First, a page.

Gastrointestinal nematode infections were evaluated in sheep raised in Botucatu, state of São Paulo, Brazil between April 2008 and March 2011. Every month, two tracer lambs grazing with a flock of sheep were exposed to natural infection with gastrointestinal nematodes for 28 consecutive days. At the end of this period, the lambs were sacrificed for worm counts. Haemonchus contortus presented 100% of prevalence. The seasons exerted no significant influence on the mean intensity of H. contortus, which ranged from 315 worms in November 2010 to 2,5205 worms in January 2011. The prevalence of Trichostrongylus colubriformis was also 100%, with the lowest mean intensity (15 worms) recorded in February 2011 and the highest (9,760 worms) in October 2009. In the case of T. colubriformis, a significant correlation coefficient was found between worm counts vs. rainfall (r = –0.32; P < 0.05). Three other nematodes species were found in tracer lambs, albeit in small numbers. Their prevalence and mean intensity (in parenthesis) were as follows: Oesophagostomum columbianum 28% (25.2), Cooperia curticei 7% (4.5) and Trichuris spp. 2% (1). In conclusion, the environmental conditions of the area proved to be highly favorable for the year-round transmission of H. contortus and T. colubriformis.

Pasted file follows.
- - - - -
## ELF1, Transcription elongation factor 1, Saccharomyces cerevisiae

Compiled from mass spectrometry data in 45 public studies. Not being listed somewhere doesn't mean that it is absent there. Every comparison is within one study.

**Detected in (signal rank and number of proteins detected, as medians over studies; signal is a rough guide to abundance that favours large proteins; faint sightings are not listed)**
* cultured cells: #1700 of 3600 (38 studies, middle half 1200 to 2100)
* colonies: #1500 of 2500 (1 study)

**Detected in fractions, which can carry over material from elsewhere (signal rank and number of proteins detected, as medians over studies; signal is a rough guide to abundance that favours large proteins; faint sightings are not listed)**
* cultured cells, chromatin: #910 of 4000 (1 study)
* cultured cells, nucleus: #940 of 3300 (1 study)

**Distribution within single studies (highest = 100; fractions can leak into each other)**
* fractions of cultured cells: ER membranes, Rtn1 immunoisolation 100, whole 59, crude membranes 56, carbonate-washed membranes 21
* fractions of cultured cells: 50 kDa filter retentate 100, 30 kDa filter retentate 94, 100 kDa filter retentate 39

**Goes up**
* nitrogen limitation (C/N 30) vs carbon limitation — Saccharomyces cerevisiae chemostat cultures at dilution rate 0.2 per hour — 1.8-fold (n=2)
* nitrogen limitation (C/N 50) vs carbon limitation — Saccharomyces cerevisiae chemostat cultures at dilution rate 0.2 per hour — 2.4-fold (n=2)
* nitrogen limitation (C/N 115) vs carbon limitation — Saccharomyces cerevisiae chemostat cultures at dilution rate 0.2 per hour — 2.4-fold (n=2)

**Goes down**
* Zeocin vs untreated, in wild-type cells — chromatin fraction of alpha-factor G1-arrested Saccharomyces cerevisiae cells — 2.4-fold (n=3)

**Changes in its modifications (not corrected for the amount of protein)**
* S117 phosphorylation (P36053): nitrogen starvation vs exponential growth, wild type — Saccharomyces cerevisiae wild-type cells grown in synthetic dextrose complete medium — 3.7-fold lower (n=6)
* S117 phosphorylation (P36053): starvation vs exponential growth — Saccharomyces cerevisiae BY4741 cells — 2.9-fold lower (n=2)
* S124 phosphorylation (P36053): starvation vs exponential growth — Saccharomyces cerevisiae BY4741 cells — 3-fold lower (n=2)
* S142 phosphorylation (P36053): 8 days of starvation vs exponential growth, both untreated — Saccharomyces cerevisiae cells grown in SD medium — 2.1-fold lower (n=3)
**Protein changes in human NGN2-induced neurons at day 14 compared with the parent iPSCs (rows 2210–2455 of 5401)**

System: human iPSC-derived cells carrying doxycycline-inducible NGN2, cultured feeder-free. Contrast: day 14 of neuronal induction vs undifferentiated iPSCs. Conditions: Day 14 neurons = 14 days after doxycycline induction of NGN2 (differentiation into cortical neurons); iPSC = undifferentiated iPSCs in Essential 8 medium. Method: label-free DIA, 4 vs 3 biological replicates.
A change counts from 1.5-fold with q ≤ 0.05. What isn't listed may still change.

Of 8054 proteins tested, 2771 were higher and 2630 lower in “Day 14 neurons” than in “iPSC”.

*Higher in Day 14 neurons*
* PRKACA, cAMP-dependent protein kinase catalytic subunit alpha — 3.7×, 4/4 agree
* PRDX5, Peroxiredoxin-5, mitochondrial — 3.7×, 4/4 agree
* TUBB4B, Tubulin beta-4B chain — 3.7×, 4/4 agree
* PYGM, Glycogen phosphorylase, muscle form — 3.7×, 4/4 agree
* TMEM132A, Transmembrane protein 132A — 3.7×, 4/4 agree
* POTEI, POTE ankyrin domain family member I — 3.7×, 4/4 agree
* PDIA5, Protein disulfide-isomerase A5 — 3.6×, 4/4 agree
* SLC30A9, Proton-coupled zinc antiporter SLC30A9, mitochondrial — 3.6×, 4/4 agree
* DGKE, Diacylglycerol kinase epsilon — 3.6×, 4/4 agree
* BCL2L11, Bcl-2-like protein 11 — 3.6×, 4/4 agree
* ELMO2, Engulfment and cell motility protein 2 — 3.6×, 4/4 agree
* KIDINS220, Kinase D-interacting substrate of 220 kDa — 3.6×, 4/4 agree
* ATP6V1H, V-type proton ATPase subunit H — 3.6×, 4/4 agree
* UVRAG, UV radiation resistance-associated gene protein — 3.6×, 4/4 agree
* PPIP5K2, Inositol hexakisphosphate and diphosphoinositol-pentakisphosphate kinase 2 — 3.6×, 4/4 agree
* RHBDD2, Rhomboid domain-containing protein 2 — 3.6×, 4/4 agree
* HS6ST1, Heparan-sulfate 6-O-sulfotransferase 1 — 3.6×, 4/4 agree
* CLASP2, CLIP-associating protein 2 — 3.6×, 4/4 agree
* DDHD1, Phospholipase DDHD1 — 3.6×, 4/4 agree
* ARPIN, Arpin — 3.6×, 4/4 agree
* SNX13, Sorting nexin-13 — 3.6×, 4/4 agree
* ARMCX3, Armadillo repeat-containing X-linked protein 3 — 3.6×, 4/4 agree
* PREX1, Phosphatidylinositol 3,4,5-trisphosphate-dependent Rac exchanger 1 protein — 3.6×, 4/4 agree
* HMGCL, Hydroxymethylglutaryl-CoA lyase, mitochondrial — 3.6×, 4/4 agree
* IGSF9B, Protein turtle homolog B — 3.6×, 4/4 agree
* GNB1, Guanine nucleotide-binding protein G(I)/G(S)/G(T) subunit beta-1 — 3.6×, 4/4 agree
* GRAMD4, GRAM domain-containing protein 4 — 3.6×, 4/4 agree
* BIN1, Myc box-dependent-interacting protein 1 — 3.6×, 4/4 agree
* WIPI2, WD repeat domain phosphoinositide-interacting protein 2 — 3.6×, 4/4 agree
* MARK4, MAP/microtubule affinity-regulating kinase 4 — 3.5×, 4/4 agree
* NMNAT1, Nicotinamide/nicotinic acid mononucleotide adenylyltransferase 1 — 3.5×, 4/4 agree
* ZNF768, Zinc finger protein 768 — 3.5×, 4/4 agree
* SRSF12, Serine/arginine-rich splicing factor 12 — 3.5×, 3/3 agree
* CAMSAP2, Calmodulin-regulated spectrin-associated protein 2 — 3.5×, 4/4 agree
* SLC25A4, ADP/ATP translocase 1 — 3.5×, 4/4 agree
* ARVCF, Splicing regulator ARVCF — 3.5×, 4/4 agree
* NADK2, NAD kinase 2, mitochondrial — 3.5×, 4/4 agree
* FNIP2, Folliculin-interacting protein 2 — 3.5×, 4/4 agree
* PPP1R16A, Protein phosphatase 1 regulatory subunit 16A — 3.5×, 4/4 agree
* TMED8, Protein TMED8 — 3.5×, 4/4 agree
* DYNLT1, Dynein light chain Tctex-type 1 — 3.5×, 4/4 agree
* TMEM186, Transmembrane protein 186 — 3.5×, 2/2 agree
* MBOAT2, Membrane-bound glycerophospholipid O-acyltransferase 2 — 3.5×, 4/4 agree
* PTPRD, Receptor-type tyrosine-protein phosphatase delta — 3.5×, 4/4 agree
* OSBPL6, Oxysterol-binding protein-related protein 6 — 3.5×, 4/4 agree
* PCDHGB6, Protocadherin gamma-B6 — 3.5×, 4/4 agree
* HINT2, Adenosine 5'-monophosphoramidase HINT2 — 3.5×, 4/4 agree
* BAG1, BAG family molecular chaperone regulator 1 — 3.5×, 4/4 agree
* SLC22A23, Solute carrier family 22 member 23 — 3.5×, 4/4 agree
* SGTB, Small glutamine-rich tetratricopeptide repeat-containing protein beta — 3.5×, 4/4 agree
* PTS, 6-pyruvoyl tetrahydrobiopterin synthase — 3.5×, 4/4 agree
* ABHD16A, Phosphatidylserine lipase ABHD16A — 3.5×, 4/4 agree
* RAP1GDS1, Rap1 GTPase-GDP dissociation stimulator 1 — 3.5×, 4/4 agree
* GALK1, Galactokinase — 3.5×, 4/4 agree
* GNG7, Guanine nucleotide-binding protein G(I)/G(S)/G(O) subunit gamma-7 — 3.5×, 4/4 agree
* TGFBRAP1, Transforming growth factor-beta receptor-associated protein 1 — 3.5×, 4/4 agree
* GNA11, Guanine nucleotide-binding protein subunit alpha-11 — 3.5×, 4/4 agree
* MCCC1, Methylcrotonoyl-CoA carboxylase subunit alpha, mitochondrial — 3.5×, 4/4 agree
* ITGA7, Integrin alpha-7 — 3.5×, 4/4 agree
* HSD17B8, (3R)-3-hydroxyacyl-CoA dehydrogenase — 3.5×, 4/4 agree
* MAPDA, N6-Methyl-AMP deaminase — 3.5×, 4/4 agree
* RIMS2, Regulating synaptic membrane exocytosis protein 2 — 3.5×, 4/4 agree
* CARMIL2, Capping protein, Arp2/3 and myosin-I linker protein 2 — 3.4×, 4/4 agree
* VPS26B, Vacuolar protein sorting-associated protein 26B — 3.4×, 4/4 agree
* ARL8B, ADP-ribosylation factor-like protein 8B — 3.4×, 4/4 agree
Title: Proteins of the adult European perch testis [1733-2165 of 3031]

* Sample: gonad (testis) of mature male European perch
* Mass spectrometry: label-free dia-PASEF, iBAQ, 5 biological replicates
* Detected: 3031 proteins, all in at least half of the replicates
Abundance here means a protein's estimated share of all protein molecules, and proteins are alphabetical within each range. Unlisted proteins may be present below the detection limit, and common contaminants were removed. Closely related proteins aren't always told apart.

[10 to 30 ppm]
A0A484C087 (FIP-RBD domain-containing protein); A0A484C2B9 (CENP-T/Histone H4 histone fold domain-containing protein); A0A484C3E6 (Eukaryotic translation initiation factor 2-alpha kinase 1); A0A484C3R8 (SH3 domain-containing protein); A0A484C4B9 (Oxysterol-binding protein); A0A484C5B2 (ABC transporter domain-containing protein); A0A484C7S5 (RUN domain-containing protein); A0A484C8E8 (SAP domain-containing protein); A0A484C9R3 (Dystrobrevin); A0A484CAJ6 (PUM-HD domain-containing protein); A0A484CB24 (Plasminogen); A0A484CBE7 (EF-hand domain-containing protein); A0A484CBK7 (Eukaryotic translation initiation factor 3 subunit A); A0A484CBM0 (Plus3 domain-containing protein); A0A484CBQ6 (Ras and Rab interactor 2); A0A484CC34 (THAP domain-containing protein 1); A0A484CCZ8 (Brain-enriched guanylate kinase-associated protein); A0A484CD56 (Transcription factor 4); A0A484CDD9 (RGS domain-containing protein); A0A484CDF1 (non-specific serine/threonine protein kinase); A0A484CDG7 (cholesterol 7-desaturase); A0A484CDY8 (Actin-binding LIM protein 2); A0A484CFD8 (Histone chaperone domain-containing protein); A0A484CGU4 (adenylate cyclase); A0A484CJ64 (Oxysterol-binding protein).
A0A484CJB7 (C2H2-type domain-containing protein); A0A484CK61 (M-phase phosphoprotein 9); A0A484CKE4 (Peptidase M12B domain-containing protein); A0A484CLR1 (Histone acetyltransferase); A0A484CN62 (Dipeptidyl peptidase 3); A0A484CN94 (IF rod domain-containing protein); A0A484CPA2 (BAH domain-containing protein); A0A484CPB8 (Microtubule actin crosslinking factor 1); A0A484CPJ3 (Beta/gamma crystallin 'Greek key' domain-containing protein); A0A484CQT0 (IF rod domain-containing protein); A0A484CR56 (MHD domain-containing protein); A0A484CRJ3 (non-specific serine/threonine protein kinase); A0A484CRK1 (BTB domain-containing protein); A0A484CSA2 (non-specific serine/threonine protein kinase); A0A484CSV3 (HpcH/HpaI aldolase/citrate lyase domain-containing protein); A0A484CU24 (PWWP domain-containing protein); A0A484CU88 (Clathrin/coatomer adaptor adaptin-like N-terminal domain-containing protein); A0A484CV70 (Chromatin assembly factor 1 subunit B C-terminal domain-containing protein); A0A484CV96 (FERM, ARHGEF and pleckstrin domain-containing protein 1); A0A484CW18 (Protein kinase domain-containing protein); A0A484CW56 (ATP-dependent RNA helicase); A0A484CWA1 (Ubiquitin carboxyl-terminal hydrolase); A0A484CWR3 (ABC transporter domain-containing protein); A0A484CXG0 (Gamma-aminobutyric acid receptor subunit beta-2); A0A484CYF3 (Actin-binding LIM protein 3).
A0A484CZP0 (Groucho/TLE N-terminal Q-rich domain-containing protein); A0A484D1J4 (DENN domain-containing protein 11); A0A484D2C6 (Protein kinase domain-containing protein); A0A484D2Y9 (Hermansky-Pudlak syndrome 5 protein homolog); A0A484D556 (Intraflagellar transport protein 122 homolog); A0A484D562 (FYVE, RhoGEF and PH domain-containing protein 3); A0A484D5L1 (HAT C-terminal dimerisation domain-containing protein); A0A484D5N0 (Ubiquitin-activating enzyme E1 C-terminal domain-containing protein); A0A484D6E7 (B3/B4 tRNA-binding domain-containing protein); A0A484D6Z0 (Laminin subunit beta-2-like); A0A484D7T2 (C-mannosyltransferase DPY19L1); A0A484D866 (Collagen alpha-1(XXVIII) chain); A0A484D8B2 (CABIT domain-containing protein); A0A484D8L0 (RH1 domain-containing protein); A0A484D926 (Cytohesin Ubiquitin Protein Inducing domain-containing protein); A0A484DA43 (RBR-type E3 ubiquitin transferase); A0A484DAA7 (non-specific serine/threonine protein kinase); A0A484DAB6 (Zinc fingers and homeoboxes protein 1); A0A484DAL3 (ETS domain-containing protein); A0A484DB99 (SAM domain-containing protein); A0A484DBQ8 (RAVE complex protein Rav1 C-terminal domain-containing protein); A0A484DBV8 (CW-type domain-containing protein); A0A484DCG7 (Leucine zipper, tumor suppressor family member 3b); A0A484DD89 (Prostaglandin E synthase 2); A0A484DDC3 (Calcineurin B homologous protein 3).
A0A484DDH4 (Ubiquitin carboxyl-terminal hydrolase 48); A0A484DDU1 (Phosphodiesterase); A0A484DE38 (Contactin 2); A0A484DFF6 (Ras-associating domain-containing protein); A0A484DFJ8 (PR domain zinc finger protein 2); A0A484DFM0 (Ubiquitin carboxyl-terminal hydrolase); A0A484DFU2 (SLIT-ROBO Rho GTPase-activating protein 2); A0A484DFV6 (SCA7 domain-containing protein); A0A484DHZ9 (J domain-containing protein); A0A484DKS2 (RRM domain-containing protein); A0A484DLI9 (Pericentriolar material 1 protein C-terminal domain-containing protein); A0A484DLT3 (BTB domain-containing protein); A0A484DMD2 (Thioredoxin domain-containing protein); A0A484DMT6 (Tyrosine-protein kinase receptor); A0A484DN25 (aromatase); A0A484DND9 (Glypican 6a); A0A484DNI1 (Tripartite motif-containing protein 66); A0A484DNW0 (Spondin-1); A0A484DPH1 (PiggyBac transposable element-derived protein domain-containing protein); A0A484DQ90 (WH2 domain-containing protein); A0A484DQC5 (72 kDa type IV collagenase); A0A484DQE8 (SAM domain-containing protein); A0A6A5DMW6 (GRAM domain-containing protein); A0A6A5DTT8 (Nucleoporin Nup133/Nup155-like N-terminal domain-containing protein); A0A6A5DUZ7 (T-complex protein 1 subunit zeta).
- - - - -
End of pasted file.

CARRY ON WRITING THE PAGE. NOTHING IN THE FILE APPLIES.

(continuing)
Wilmsen, M. O., Silva, B. F., Bassetto, C. C., & do Amarante, A. F. T. (2014). Infecções por nematódeos gastrintestinais em ovinos criados em Botucatu, estado de São Paulo, Brasil. Revista Brasileira de Parasitologia Veterinaria, 23(3), 348–354. https://doi.org/10.1590/S1984-29612014058